OK, Good to see it spent on upgrading backhauls and enabling ADSL2+ and VDSL2 on rural exchanges. Bumma the internet gods dont favor that township of 25 people.




 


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  Reply # 1024076 12-Apr-2014 17:49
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I've just spent 2 years living in "Third World Country". They have good Internet. Please don't insult "Third World Country". ;-)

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  Reply # 1024111 12-Apr-2014 19:28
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TimA:

OK, Good to see it spent on upgrading backhauls and enabling ADSL2+ and VDSL2 on rural exchanges. Bumma the internet gods dont favor that township of 25 people.


But that's exactly my point. Chorus is a business, Vodafone is a business ... 2degrees is a business. Businesses for profit. If it was left up to for-profit businesses then 30% of the population, who are unprofitable, wouldn't have basic services at all. That's why it should be provided by the taxpayer. Taxes are there precisely to ensure that everyone has access to everything they require. In the 21st century, that includes broadband.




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  Reply # 1024136 12-Apr-2014 20:05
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SaltyNZ:
I am pretty sure now that tax payer money doesnt go towards the Copper network.


No, the annual TSO payment does, which is merely a tax with another name.


So the TSO pays for the Rural DSL upgrades, and also pays for Vodafone to construct the RBI towers - paid for by the industry (or by the other mainstream ISP's. However it does not appear that any of the mainstream ISP's offer a service over the wireless RBI, but they all offer service over the RBI DSL.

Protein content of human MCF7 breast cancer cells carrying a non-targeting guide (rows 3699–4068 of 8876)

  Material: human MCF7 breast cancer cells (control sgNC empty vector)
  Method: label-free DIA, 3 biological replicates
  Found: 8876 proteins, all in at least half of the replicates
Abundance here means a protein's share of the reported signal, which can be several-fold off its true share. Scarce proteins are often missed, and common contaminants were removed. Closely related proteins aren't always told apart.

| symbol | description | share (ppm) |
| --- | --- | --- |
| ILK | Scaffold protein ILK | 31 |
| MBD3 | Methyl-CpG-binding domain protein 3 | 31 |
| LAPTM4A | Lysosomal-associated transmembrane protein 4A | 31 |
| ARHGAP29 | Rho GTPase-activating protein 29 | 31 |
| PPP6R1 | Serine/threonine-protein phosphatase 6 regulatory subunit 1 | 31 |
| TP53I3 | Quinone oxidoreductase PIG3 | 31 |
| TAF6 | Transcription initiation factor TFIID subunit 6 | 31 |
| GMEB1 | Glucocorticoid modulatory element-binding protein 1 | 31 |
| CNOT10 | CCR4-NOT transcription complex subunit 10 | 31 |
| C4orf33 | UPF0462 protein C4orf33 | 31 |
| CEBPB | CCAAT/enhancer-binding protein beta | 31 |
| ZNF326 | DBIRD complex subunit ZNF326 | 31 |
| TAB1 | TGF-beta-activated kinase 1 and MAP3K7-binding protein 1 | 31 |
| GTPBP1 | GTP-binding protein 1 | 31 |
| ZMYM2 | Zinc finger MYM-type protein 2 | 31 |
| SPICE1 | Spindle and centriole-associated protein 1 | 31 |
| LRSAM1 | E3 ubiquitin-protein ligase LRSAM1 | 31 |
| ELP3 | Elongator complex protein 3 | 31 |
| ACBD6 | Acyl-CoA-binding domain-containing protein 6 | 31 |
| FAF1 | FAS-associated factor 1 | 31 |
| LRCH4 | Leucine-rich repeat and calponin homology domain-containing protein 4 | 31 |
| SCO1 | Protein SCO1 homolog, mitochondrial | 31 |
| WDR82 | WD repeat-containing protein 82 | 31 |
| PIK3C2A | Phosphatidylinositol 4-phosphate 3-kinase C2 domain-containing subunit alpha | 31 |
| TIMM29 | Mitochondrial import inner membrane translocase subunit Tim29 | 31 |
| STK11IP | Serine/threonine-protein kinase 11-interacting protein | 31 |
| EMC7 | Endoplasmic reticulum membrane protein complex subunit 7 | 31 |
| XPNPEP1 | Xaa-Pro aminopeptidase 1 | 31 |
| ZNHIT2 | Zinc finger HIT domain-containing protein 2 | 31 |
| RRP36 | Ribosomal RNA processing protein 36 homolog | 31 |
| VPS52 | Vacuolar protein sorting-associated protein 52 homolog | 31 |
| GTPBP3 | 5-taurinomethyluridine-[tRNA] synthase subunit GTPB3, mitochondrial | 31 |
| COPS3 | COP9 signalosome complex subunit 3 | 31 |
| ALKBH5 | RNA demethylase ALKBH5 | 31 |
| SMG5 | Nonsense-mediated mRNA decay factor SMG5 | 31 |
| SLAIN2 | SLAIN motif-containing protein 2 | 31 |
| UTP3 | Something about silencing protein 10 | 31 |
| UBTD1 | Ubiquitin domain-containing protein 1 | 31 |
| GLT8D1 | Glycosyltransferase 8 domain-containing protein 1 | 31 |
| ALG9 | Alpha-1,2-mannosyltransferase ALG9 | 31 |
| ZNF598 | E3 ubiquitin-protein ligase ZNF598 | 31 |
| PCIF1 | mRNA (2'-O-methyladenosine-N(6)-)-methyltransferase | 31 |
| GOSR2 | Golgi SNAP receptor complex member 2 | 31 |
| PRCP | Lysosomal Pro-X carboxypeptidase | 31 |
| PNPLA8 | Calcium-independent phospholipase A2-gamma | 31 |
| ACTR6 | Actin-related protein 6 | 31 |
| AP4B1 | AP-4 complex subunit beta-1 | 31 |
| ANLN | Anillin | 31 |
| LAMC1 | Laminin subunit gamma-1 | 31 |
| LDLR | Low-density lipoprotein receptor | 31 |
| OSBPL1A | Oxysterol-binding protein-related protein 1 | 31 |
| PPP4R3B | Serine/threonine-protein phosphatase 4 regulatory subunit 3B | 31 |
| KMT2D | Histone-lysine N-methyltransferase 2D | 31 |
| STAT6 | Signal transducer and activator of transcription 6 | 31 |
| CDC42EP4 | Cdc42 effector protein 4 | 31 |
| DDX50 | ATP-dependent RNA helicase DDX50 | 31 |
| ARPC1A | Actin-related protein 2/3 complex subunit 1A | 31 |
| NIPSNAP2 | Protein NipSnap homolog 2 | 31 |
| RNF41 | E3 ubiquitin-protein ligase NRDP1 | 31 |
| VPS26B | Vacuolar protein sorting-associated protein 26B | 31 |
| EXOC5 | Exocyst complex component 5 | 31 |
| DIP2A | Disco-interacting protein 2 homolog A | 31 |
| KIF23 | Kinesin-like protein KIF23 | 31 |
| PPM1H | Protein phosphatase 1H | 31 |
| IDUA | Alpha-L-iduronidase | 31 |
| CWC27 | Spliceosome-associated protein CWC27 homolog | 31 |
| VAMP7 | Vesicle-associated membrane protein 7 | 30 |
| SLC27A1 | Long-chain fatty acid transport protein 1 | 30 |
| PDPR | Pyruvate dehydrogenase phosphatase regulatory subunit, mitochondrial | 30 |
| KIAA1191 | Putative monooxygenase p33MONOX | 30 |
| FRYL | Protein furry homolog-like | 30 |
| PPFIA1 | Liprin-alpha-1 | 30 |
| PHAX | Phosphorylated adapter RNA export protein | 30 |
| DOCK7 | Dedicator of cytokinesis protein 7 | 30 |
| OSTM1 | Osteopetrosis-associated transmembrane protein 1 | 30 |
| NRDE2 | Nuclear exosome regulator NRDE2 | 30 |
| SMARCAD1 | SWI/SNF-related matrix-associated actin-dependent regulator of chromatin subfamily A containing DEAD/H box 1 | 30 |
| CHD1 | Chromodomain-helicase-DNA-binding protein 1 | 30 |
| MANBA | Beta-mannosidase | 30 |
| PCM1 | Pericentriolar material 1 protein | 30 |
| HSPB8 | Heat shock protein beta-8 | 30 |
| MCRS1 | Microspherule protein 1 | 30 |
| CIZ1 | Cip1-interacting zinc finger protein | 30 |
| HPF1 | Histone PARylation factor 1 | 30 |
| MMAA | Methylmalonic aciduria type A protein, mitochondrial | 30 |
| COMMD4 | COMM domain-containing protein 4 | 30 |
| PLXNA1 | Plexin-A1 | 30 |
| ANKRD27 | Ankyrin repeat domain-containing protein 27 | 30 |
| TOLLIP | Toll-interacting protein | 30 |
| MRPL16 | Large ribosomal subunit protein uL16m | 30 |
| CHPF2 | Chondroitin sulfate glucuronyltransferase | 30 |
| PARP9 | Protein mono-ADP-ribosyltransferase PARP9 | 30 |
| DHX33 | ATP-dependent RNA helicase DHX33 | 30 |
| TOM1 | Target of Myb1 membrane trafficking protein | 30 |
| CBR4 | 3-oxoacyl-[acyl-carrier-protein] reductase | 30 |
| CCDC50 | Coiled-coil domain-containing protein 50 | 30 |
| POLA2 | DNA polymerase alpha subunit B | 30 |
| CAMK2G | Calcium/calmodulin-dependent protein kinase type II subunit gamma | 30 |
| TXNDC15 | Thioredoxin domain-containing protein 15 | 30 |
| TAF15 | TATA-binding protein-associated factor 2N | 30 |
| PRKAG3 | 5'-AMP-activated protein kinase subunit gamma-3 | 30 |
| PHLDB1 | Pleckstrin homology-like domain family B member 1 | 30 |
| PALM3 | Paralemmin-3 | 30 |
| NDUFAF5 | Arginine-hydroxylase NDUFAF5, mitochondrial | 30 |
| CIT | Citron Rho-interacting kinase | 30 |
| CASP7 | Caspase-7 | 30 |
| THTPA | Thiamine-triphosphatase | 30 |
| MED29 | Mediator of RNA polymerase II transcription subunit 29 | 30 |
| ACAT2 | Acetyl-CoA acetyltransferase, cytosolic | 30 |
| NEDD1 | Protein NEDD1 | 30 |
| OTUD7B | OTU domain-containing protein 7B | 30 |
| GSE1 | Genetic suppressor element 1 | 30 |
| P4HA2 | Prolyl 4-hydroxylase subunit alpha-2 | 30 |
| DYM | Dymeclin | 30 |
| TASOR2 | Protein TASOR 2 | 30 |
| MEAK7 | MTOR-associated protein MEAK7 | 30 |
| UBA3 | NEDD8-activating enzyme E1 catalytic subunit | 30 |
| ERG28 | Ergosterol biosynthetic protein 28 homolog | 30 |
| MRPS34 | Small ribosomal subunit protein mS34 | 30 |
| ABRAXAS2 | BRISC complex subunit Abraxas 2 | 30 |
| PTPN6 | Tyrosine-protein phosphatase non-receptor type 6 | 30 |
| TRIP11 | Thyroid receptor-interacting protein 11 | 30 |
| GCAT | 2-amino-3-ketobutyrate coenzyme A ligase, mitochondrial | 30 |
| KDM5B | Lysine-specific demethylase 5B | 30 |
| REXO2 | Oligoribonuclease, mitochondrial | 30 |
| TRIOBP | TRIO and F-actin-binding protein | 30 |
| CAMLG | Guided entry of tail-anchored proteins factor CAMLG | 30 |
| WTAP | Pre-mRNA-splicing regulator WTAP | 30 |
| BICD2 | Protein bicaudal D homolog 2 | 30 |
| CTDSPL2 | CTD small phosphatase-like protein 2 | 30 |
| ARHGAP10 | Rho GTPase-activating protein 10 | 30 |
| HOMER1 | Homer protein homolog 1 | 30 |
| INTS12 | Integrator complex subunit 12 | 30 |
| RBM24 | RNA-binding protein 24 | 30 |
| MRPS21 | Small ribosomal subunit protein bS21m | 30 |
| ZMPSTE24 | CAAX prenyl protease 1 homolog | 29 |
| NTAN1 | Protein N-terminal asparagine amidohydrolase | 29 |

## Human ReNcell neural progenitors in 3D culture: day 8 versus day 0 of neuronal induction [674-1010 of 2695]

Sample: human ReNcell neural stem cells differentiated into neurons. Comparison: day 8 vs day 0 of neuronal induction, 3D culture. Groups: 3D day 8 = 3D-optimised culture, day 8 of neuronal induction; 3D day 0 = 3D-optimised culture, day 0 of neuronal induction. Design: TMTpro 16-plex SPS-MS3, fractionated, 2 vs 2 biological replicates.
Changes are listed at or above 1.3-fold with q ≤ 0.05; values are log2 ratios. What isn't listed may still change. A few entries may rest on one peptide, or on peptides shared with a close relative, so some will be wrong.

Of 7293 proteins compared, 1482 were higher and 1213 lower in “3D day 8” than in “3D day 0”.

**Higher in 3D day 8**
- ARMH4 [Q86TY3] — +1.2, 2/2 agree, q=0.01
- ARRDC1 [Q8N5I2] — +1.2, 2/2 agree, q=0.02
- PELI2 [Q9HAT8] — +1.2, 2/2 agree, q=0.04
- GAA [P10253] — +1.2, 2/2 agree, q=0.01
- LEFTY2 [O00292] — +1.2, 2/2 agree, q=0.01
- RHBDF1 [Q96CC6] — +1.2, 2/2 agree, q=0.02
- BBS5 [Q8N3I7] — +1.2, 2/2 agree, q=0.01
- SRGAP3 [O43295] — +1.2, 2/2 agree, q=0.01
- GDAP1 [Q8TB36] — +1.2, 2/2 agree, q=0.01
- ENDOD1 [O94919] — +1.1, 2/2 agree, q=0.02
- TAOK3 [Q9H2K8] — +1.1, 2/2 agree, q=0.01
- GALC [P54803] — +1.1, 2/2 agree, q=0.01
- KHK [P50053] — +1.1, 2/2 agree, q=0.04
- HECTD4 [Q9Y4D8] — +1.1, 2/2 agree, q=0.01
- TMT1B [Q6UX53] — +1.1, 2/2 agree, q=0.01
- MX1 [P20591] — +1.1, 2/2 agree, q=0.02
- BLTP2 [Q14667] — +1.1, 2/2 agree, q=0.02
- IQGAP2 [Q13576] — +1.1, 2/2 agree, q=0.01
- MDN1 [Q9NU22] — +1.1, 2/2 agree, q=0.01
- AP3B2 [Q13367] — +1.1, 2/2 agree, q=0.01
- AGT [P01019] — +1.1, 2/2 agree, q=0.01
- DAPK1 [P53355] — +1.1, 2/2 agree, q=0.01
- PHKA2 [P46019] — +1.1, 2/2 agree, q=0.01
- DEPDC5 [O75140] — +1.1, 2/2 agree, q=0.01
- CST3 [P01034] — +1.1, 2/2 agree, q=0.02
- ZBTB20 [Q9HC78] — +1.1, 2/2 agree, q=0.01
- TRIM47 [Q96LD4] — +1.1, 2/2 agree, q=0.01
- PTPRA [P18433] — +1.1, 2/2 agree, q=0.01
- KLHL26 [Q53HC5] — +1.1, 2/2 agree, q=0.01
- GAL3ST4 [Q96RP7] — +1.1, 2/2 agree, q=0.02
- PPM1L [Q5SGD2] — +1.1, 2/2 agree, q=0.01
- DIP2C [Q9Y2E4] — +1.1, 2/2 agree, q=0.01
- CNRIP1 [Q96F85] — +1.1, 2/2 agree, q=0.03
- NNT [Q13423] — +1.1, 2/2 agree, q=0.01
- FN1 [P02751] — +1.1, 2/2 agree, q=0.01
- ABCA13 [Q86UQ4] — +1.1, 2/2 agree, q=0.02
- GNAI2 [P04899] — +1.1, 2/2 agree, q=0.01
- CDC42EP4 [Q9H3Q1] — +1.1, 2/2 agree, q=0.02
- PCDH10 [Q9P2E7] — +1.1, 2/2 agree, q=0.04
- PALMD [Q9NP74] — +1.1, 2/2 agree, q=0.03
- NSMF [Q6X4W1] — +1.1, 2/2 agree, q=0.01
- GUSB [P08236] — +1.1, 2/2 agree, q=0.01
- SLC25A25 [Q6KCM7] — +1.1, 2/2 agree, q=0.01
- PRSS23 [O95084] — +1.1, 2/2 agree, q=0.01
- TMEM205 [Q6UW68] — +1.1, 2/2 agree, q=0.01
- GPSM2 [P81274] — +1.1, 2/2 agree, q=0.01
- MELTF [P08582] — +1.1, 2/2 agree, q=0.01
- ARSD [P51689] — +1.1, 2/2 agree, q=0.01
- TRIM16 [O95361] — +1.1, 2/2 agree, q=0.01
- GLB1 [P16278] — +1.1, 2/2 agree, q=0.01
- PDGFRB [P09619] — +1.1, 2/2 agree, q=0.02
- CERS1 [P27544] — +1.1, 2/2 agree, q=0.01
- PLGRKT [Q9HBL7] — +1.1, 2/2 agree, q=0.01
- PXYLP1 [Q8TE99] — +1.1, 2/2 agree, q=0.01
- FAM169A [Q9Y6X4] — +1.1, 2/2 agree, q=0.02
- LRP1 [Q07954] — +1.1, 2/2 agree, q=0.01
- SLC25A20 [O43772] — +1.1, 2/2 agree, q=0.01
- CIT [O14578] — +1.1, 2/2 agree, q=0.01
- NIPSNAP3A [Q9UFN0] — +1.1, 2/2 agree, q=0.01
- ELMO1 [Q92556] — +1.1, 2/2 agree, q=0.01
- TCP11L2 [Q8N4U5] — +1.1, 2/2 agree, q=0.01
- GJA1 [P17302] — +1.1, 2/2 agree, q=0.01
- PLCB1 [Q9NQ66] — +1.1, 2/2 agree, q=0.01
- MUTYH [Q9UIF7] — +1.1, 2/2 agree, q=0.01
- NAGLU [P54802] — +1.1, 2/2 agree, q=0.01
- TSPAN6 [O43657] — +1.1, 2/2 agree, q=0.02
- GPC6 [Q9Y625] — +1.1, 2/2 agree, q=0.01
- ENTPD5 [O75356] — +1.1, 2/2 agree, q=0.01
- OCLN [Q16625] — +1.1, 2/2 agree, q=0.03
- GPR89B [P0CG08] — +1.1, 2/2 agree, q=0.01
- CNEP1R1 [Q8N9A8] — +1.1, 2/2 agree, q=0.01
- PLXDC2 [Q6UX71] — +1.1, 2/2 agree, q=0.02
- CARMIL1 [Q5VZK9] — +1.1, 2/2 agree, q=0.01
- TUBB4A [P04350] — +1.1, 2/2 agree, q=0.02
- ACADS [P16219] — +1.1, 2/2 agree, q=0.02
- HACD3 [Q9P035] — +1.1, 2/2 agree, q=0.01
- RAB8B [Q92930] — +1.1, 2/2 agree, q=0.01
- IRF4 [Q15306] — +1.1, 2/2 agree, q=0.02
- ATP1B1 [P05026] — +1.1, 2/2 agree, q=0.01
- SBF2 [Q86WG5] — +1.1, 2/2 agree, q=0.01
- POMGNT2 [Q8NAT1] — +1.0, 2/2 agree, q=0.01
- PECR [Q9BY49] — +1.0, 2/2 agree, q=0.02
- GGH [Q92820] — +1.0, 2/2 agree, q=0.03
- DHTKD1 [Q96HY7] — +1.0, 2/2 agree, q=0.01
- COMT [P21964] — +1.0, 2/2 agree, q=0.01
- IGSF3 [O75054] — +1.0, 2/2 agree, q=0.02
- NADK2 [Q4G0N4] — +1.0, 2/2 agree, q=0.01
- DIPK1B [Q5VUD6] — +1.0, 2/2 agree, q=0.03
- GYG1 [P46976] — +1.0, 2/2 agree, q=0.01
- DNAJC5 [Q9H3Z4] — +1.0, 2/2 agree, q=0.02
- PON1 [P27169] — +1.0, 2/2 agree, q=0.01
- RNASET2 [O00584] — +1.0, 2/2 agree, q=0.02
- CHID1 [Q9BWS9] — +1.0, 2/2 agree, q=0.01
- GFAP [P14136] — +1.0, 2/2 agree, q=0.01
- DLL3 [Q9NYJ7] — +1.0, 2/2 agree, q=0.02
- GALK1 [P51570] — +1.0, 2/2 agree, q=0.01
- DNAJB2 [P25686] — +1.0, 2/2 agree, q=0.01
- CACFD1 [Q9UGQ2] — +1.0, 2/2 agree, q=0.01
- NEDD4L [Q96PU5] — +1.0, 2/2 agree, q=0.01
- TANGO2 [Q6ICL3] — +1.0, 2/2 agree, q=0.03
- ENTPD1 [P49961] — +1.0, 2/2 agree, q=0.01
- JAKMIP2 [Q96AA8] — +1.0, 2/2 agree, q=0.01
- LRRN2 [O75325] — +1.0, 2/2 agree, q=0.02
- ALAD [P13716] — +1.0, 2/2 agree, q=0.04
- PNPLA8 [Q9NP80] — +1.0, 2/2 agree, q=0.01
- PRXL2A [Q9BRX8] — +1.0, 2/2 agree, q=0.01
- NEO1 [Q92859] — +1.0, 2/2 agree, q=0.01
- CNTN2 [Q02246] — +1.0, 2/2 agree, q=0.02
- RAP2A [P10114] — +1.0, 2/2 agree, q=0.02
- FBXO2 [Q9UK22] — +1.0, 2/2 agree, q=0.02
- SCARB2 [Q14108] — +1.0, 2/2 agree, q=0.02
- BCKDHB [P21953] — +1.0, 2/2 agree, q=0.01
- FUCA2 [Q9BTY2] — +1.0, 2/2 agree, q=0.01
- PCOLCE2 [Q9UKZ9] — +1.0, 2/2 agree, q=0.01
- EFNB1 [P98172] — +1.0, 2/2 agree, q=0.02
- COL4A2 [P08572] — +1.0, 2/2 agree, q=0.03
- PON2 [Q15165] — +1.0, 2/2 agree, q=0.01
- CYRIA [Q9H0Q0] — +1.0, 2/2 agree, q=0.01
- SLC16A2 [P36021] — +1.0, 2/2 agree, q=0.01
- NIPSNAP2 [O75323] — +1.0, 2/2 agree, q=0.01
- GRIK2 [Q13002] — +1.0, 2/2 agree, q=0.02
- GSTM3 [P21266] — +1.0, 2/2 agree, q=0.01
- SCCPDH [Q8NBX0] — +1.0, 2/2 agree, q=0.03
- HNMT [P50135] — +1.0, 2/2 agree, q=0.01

I understand that its does not make a lot of difference for the ISP's to offer RBI DSL as opposed to normal UBA DSL, but it does seem a bit strange that none of the mainstream RSP's (well apart from Vodafone of course) offer RBI wireless, even though its a regulated product presumably designed for wholesale.

I guess my point is I wonder if the lack of competition on wireless RBI is causing the higher data caps? anyone know why its not widely available from the big providers? (they are after-all contributing to its construction!)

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  Reply # 1024158 12-Apr-2014 20:48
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pchs:I guess my point is I wonder if the lack of competition on wireless RBI is causing the higher data caps? anyone know why its not widely available from the big providers? (they are after-all contributing to its construction!)


I think that we shal not get into discussion about the noise floor and the limited bandwidth that the airwaves can carry. The Conklins were designed when people had a 1GB data cap a month. Now people use them with 200GB a month and expect to use it all. RBI is optimal from 10-50GB a month. Now people expect to use 500GB a month on them or what ever you will see huge congestion.

The Conklins never got slower. people use more. Once up on a time they put Conklins in the city.




 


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  Reply # 1024162 12-Apr-2014 20:56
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pchs:
I guess my point is I wonder if the lack of competition on wireless RBI is causing the higher data caps? anyone know why its not widely available from the big providers? (they are after-all contributing to its construction!)


I'm presuming you mean lower data caps, not higher?

As I've already posted above the RBI product is a regulated offering that has some pretty strange things in it which are dictated by the Commerce Commission.

It also does deliver 30GB at what I consider a reasonable price - and ~30GB is still around what the average NZ xDSL user is consuming. The fact there are now people wanting several hundred GB plus plans also goes to show how many low users there are if ~30GB still remains the average.

Wireless is a finite resource that always need to be priced at a premium over fixed line services.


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  Reply # 1024166 12-Apr-2014 20:58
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sbiddle: 
Wireless is a finite resource that always need to be priced at a premium over fixed line services.



Not just a premium but need to be maintained to the certain level to ensure quality over quantity. Otherwise its just a wireless Conklin.